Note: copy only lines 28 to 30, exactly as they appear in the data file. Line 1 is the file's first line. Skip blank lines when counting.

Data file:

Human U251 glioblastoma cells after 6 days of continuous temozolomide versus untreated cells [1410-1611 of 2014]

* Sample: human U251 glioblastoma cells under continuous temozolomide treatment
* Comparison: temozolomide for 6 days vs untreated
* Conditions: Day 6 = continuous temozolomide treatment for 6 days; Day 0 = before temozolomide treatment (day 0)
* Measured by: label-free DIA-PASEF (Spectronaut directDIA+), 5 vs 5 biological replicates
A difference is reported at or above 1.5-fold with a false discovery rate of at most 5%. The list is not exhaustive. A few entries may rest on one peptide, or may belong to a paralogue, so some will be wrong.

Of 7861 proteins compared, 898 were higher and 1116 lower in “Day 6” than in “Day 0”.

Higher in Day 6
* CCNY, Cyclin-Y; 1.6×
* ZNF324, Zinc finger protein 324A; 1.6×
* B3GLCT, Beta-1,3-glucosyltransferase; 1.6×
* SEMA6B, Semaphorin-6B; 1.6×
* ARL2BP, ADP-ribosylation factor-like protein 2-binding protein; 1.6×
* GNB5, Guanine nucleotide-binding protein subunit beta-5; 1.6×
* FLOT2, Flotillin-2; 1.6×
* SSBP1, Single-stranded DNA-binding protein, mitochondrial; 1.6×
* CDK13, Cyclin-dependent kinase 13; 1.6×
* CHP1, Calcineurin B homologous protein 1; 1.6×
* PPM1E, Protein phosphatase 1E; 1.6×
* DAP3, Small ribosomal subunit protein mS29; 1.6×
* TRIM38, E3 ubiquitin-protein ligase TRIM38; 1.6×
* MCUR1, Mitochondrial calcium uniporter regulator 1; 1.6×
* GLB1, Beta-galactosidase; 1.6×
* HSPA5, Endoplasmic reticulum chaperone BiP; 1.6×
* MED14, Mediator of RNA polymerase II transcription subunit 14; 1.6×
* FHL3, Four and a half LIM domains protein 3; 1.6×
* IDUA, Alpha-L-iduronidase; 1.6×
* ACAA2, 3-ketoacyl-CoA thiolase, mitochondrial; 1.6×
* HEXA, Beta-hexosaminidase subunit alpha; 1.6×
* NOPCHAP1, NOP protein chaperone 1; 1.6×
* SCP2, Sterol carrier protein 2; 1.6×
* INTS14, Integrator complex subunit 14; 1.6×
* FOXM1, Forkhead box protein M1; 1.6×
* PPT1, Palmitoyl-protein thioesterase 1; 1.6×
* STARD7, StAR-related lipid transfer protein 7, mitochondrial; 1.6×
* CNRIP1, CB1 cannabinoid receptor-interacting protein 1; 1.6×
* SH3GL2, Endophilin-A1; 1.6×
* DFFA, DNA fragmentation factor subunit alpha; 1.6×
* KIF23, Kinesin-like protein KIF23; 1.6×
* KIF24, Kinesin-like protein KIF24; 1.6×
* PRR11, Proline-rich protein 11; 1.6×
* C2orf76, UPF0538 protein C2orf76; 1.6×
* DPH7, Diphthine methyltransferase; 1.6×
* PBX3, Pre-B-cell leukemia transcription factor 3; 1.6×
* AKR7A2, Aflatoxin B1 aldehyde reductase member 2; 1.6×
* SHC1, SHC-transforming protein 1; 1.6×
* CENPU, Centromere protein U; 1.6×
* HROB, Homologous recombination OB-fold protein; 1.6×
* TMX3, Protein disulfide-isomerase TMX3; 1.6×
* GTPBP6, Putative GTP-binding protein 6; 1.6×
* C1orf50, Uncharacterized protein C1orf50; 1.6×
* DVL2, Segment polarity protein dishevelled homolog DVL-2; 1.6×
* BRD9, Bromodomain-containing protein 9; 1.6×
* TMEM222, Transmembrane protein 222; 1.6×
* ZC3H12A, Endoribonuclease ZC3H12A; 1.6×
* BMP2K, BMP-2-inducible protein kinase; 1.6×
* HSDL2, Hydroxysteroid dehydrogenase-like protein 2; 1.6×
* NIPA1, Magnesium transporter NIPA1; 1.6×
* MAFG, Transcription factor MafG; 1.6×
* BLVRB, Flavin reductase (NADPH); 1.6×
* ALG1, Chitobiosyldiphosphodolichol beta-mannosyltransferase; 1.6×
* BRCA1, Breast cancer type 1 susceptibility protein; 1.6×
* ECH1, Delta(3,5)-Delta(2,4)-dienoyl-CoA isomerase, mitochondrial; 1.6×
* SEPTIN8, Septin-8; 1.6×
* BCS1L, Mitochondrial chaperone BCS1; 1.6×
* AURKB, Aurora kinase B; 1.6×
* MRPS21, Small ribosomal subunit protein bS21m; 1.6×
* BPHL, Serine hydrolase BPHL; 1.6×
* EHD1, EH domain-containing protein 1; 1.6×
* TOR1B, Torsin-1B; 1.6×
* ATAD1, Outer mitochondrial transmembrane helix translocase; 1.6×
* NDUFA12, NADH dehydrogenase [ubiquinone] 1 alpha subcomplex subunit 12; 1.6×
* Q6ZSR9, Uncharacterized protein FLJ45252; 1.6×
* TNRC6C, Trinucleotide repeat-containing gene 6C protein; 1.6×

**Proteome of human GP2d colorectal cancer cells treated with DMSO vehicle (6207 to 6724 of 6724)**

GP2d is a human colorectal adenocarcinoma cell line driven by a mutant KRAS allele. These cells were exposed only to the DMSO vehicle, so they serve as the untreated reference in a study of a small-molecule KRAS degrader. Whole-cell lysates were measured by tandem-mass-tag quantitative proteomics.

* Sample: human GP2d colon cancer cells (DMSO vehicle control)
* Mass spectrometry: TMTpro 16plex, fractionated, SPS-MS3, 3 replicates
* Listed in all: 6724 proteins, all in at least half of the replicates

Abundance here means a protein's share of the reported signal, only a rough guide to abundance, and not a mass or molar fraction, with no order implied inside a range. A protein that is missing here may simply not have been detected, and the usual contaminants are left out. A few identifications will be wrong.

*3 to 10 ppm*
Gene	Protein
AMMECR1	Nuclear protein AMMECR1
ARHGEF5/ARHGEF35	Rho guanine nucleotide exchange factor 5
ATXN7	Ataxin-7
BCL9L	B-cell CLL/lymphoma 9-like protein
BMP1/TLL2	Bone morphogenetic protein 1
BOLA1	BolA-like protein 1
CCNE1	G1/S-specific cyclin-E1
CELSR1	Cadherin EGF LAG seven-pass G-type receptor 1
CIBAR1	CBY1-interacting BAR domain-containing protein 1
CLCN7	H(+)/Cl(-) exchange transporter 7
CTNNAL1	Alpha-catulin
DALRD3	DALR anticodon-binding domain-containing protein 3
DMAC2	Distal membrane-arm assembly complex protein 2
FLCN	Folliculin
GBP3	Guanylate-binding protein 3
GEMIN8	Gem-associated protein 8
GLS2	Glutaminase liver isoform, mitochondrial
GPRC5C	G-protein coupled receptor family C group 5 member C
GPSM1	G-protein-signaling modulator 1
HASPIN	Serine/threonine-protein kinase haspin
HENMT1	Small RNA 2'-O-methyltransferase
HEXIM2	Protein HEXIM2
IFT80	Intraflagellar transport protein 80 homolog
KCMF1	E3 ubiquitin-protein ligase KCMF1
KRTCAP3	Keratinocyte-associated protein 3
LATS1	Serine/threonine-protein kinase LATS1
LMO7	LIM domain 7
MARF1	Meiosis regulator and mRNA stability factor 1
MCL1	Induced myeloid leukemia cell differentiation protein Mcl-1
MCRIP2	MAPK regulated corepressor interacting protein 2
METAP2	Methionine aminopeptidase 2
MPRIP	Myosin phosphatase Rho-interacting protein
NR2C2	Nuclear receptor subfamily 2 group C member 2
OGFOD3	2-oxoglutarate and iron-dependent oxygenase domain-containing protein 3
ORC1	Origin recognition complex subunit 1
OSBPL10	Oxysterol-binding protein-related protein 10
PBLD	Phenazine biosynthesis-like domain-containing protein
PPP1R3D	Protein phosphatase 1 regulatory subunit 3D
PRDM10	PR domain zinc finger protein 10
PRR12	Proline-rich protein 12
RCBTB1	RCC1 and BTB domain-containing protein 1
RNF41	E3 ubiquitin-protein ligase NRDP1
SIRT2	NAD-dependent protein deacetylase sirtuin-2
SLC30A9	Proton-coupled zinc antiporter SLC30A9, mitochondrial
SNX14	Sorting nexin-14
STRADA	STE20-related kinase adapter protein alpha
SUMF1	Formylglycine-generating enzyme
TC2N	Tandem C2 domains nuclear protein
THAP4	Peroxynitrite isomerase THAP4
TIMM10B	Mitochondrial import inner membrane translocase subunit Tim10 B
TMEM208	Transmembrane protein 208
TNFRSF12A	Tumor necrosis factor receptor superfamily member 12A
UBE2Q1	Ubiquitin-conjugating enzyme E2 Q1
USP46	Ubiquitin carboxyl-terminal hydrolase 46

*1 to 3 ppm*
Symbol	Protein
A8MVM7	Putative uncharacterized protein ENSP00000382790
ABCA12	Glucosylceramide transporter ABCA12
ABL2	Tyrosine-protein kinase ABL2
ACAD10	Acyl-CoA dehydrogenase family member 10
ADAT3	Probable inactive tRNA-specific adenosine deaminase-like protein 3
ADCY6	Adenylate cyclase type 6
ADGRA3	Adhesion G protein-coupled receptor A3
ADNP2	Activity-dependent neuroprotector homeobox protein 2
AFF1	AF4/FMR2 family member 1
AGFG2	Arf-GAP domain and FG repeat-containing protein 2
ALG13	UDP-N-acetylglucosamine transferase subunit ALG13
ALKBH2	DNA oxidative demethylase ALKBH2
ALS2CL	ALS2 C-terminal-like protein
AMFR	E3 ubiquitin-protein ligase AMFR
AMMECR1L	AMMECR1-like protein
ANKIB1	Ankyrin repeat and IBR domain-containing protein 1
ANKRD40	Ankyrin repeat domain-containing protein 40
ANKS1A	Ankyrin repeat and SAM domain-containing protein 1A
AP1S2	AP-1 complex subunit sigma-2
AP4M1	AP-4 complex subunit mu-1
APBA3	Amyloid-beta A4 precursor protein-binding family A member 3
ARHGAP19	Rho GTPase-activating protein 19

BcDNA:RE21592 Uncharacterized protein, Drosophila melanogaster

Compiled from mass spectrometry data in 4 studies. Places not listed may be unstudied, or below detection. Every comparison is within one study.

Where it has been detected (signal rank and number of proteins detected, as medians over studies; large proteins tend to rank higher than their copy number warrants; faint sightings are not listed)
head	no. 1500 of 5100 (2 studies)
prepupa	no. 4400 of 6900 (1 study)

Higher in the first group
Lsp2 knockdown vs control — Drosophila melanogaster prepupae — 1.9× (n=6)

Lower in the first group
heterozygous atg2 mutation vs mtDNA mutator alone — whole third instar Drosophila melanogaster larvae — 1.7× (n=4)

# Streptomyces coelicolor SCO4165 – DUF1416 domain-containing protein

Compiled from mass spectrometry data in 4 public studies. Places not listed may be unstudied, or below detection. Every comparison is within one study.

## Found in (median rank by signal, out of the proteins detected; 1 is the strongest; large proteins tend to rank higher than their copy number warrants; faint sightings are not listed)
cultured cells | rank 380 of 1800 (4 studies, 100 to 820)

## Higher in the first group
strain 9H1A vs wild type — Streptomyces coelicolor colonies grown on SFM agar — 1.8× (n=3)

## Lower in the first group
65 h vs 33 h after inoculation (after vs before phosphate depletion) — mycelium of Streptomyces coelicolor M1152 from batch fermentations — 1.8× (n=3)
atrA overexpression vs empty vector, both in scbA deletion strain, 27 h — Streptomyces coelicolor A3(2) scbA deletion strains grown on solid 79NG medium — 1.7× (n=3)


* ACAA2, 3-ketoacyl-CoA thiolase, mitochondrial; 1.6×
* HEXA, Beta-hexosaminidase subunit alpha; 1.6×
* NOPCHAP1, NOP protein chaperone 1; 1.6×